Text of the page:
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Oncogene. 2002 Nov 7;21(51):7824-30.

Modulation of invasive properties of human glioblastoma cells stably expressing amino-terminal fragment of urokinase-type plasminogen activator.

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Division of Cancer Biology, Department of Biomedical and Therapeutic Sciences, University of Illinois College of Medicine at Peoria, Peoria, Illinois 61656-1649, USA.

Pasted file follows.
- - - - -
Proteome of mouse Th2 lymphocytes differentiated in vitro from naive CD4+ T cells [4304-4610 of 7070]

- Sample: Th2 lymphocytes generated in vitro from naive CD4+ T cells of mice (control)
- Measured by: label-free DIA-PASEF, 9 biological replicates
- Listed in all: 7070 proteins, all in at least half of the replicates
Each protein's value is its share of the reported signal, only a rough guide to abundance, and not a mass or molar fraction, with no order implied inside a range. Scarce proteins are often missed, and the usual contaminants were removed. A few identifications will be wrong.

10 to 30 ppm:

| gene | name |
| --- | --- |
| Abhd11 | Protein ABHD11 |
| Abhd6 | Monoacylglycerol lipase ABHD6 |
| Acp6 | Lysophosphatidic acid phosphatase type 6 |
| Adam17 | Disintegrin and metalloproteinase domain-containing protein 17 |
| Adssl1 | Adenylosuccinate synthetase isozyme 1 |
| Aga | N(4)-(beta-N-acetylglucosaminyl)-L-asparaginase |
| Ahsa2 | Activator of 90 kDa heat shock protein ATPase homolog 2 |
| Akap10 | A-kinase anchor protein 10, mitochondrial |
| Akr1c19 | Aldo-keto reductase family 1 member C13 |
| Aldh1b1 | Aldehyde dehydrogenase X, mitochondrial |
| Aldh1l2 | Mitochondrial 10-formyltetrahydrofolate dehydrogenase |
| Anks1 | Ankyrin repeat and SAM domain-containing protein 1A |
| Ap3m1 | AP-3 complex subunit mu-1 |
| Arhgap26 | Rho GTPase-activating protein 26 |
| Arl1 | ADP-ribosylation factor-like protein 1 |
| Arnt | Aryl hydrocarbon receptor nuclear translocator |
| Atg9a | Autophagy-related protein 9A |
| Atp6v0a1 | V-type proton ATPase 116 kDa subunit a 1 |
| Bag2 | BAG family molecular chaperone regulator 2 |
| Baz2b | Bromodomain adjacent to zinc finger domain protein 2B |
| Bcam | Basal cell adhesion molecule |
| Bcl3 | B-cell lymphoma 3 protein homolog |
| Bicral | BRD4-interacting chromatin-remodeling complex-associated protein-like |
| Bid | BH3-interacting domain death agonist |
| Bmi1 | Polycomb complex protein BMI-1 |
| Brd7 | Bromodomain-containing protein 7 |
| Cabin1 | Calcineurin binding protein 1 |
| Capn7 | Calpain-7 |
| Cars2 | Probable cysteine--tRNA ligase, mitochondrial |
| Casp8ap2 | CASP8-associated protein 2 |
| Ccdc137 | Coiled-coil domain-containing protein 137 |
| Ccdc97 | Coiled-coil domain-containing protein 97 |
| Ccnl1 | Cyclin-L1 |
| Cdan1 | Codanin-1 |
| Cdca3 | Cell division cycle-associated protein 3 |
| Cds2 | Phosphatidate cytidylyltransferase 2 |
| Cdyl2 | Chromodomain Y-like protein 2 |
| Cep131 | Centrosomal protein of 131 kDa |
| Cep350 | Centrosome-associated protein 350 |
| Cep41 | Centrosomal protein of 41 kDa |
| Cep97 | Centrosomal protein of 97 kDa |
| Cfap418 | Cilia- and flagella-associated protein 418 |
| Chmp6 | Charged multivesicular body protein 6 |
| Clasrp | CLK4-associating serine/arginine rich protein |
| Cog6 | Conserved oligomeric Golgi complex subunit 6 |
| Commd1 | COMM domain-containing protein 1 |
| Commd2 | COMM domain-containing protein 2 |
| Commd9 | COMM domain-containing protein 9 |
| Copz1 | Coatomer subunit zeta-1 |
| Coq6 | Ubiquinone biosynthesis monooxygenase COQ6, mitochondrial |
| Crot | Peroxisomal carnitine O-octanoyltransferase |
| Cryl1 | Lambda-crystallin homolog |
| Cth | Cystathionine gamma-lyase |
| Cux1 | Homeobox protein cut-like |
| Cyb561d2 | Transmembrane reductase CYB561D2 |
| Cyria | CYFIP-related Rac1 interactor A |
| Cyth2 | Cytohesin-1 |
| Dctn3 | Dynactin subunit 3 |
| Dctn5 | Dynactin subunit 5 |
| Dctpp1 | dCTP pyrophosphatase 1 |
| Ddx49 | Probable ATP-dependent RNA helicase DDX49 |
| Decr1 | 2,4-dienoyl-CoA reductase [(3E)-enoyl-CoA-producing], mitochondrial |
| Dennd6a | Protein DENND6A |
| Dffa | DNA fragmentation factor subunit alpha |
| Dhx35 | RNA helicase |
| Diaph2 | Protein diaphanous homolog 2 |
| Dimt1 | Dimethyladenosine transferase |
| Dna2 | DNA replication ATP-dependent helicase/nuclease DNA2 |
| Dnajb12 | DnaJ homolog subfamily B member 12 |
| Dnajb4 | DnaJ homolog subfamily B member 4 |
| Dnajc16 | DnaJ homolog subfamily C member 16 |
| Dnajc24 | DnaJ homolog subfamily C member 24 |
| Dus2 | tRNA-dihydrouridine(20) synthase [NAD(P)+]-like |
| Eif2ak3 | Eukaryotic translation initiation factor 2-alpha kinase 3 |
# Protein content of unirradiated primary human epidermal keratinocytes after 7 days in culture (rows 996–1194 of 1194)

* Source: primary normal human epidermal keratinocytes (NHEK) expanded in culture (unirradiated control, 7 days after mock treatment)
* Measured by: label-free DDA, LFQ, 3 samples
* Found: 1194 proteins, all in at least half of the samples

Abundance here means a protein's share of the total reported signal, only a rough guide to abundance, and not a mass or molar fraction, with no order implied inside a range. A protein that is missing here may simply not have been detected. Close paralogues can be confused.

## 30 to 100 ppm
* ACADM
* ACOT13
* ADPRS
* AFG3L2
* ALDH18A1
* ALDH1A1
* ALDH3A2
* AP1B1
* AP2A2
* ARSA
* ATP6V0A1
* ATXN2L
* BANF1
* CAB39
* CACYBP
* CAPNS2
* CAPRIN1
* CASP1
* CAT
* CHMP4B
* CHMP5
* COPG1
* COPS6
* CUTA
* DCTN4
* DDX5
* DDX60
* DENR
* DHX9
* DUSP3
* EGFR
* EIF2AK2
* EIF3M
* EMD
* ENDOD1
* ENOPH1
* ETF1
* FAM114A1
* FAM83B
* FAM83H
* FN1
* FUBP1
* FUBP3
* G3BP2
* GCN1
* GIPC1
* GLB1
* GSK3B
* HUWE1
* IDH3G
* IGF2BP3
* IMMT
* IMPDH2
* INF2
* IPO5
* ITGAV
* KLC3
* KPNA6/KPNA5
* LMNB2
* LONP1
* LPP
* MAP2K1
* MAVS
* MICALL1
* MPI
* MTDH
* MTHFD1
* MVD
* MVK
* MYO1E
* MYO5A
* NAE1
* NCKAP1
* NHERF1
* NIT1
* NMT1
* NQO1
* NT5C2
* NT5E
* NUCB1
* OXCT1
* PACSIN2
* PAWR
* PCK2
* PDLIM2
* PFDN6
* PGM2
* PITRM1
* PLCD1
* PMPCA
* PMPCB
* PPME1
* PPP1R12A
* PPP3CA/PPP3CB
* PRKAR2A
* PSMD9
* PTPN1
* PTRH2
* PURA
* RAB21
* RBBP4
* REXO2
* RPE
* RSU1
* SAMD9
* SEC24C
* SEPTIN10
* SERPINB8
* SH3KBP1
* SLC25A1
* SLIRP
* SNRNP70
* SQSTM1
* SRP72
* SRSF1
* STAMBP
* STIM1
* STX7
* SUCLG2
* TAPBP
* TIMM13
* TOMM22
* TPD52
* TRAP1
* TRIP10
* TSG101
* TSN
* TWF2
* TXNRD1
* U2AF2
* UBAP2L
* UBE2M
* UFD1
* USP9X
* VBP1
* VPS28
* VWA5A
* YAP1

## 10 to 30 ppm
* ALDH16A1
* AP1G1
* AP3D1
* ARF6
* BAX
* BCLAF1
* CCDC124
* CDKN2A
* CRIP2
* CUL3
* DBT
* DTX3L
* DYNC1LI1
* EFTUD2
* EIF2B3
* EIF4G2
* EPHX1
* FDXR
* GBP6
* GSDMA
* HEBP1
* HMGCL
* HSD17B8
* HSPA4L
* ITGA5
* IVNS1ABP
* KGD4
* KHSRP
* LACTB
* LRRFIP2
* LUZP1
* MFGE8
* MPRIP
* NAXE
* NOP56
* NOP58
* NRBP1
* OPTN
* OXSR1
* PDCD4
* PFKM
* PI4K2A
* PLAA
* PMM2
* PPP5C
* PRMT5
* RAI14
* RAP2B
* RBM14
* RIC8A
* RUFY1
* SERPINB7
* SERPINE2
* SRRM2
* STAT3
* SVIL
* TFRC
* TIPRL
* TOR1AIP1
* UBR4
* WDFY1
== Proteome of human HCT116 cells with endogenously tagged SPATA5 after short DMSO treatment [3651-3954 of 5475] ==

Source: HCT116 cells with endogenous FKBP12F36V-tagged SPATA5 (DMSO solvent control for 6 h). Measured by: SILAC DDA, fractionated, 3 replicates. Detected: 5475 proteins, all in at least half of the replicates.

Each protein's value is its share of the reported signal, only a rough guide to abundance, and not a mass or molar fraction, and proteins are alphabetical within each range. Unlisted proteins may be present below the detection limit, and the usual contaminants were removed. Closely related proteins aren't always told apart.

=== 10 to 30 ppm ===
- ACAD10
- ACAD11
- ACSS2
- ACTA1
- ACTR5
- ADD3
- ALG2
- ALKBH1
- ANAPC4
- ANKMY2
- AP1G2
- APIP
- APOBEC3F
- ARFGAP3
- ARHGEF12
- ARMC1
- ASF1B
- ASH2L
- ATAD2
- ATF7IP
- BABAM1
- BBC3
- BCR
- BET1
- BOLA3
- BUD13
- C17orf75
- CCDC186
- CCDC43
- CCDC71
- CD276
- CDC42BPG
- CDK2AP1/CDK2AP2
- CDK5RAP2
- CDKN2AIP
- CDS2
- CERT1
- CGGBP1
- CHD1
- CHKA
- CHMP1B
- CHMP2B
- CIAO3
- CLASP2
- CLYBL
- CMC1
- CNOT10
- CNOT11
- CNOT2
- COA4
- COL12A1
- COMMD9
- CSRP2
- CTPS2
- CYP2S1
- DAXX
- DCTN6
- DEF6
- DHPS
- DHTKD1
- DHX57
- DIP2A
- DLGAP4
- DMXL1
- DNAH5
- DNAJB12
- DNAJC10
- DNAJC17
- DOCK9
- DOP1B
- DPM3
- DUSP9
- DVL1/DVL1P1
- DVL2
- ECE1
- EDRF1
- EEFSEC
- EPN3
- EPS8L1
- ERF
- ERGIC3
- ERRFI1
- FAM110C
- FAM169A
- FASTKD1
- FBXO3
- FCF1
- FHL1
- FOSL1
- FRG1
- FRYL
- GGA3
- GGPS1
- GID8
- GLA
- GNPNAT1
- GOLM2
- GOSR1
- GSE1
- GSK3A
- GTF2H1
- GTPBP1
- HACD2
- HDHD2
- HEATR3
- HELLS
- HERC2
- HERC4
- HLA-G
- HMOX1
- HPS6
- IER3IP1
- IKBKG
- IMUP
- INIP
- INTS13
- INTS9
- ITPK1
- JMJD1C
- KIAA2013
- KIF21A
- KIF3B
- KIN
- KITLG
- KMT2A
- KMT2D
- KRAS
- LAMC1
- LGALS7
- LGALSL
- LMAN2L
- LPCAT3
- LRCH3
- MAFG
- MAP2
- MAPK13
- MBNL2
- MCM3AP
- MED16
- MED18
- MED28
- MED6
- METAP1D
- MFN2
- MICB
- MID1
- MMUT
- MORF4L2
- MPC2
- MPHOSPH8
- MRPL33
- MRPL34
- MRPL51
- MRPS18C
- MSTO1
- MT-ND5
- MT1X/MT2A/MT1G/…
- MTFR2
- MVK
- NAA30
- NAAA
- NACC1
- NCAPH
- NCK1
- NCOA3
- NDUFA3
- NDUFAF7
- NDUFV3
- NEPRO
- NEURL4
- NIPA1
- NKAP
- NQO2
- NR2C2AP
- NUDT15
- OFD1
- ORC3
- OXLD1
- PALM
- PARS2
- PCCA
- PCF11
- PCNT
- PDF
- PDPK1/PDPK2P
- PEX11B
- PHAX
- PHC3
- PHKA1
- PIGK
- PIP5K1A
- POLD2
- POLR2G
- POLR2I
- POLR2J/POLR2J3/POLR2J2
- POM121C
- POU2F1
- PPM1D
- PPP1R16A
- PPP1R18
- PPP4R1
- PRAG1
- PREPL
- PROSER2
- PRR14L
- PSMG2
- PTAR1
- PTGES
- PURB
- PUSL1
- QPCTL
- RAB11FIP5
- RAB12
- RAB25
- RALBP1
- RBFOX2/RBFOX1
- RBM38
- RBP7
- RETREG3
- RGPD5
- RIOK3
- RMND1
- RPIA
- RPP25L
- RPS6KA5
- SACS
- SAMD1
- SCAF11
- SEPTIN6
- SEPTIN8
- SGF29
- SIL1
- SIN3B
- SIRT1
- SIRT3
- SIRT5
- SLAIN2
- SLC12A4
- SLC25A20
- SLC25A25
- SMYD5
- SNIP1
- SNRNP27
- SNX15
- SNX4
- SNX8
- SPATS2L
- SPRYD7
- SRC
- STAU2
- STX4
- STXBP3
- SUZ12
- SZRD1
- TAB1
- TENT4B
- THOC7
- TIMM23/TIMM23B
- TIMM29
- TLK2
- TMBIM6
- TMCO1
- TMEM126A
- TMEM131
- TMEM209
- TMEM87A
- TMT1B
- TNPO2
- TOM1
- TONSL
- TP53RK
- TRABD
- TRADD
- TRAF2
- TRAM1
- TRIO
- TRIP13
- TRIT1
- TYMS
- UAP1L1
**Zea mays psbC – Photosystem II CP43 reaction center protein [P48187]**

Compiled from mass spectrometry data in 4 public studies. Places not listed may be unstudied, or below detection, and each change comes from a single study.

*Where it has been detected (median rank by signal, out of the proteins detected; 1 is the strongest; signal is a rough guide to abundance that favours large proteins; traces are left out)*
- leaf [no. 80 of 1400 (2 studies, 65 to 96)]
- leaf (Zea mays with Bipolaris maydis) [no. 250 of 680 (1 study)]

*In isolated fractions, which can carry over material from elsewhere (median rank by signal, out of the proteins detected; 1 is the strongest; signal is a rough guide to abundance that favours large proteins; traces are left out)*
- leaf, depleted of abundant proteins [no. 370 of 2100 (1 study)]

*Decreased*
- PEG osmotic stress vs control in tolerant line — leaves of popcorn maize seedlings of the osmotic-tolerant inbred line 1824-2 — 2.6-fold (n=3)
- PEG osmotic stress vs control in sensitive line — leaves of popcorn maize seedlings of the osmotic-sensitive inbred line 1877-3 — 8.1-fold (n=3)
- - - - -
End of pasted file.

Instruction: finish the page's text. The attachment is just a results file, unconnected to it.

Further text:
The binding of urokinase-type plasminogen activator (uPA) to its receptor (uPAR) on the surface of tumor cells is involved in the activation of proteolytic cascades responsible for the invasiveness of those cells. The diffuse, extensive infiltration of glioblastomas into the surrounding normal brain tissue is believed to rely on modifications of the proteolysis of extracellular matrix components; blocking the interaction between uPA and uPAR might be a suitable approach for inhibiting glioma tumorigenesis. We assessed how expression of an amino-terminal fragment (ATF) of uPA that contains binding site to uPAR affects the invasiveness of SNB19 human glioblastoma cells. SNB19 cells were transfected with an expression plasmid (pcDNA3-ATF) containing a cDNA sequence of ATF-uPA. The resulting ATF-uPA-expressing clones showed markedly less cell adhesion, spreading, and clonogenicity than did control cells. Endogenous ATF expression also significantly decreased the invasive capacity of transfected glioblastoma cells in Matrigel and spheroid-rat brain cell aggregate models. ATF-uPA transfectants were also markedly less invasive than parental SNB19 cells after injection into the brains of nude mice, suggesting that competitive inhibition of the uPA-uPAR interaction on SNB19 cells by means of transfection with ATF cDNA could be a useful therapeutic strategy for inhibiting tumor progression.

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